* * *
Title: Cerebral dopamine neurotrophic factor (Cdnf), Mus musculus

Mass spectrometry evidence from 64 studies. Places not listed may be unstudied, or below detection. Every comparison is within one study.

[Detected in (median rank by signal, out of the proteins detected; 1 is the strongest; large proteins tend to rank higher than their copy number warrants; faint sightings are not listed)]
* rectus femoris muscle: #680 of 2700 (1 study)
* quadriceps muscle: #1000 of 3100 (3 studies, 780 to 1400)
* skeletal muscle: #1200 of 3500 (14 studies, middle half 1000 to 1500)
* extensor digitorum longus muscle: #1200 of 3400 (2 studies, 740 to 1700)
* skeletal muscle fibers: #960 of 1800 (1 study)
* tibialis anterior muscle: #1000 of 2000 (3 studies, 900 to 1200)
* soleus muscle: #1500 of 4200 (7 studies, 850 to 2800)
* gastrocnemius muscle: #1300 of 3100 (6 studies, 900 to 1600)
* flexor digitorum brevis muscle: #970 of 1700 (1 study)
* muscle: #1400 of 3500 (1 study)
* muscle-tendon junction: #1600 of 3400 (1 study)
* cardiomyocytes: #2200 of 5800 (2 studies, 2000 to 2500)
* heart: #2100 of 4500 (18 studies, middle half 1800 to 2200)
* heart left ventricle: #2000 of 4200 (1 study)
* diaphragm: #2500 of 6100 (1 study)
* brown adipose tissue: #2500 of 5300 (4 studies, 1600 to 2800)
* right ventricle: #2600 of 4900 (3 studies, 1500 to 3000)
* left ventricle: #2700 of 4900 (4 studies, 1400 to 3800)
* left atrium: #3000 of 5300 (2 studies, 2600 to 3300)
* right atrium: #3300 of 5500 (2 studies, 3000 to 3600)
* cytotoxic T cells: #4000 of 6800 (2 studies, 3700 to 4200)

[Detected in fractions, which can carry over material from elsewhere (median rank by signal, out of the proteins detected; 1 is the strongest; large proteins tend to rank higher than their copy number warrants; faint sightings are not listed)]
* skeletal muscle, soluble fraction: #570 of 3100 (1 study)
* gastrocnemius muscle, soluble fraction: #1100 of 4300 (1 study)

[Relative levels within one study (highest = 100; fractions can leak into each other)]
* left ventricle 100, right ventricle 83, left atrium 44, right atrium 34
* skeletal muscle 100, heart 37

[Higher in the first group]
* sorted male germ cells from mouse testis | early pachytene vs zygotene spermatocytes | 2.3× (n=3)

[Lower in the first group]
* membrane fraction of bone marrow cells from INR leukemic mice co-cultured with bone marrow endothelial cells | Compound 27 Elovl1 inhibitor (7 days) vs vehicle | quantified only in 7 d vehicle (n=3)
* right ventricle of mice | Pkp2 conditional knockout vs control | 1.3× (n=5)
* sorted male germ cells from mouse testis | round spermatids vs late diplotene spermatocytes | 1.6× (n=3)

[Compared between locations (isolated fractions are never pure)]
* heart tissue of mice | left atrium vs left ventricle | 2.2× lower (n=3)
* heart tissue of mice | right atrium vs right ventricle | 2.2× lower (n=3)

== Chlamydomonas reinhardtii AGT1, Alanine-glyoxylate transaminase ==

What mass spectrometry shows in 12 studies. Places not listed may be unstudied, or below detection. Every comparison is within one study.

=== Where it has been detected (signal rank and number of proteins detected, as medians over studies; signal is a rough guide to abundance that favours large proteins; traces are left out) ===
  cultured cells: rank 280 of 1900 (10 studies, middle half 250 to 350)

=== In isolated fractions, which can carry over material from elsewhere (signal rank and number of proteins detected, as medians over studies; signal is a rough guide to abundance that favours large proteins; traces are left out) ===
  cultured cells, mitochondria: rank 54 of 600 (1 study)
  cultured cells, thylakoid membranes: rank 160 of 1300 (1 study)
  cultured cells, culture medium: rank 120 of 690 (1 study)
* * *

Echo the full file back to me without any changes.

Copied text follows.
Title: Cerebral dopamine neurotrophic factor (Cdnf), Mus musculus

Mass spectrometry evidence from 64 studies. Places not listed may be unstudied, or below detection. Every comparison is within one study.

[Detected in (median rank by signal, out of the proteins detected; 1 is the strongest; large proteins tend to rank higher than their copy number warrants; faint sightings are not listed)]
* rectus femoris muscle: #680 of 2700 (1 study)
* quadriceps muscle: #1000 of 3100 (3 studies, 780 to 1400)
* skeletal muscle: #1200 of 3500 (14 studies, middle half 1000 to 1500)
* extensor digitorum longus muscle: #1200 of 3400 (2 studies, 740 to 1700)
* skeletal muscle fibers: #960 of 1800 (1 study)
* tibialis anterior muscle: #1000 of 2000 (3 studies, 900 to 1200)
* soleus muscle: #1500 of 4200 (7 studies, 850 to 2800)
* gastrocnemius muscle: #1300 of 3100 (6 studies, 900 to 1600)
* flexor digitorum brevis muscle: #970 of 1700 (1 study)
* muscle: #1400 of 3500 (1 study)
* muscle-tendon junction: #1600 of 3400 (1 study)
* cardiomyocytes: #2200 of 5800 (2 studies, 2000 to 2500)
* heart: #2100 of 4500 (18 studies, middle half 1800 to 2200)
* heart left ventricle: #2000 of 4200 (1 study)
* diaphragm: #2500 of 6100 (1 study)
* brown adipose tissue: #2500 of 5300 (4 studies, 1600 to 2800)
* right ventricle: #2600 of 4900 (3 studies, 1500 to 3000)
* left ventricle: #2700 of 4900 (4 studies, 1400 to 3800)
* left atrium: #3000 of 5300 (2 studies, 2600 to 3300)
* right atrium: #3300 of 5500 (2 studies, 3000 to 3600)
* cytotoxic T cells: #4000 of 6800 (2 studies, 3700 to 4200)

[Detected in fractions, which can carry over material from elsewhere (median rank by signal, out of the proteins detected; 1 is the strongest; large proteins tend to rank higher than their copy number warrants; faint sightings are not listed)]
* skeletal muscle, soluble fraction: #570 of 3100 (1 study)
* gastrocnemius muscle, soluble fraction: #1100 of 4300 (1 study)

[Relative levels within one study (highest = 100; fractions can leak into each other)]
* left ventricle 100, right ventricle 83, left atrium 44, right atrium 34
* skeletal muscle 100, heart 37

[Higher in the first group]
* sorted male germ cells from mouse testis | early pachytene vs zygotene spermatocytes | 2.3× (n=3)

[Lower in the first group]
* membrane fraction of bone marrow cells from INR leukemic mice co-cultured with bone marrow endothelial cells | Compound 27 Elovl1 inhibitor (7 days) vs vehicle | quantified only in 7 d vehicle (n=3)
* right ventricle of mice | Pkp2 conditional knockout vs control | 1.3× (n=5)
* sorted male germ cells from mouse testis | round spermatids vs late diplotene spermatocytes | 1.6× (n=3)

[Compared between locations (isolated fractions are never pure)]
* heart tissue of mice | left atrium vs left ventricle | 2.2× lower (n=3)
* heart tissue of mice | right atrium vs right ventricle | 2.2× lower (n=3)

== Chlamydomonas reinhardtii AGT1, Alanine-glyoxylate transaminase ==

What mass spectrometry shows in 12 studies. Places not listed may be unstudied, or below detection. Every comparison is within one study.

=== Where it has been detected (signal rank and number of proteins detected, as medians over studies; signal is a rough guide to abundance that favours large proteins; traces are left out) ===
  cultured cells: rank 280 of 1900 (10 studies, middle half 250 to 350)

=== In isolated fractions, which can carry over material from elsewhere (signal rank and number of proteins detected, as medians over studies; signal is a rough guide to abundance that favours large proteins; traces are left out) ===
  cultured cells, mitochondria: rank 54 of 600 (1 study)
  cultured cells, thylakoid membranes: rank 160 of 1300 (1 study)
  cultured cells, culture medium: rank 120 of 690 (1 study)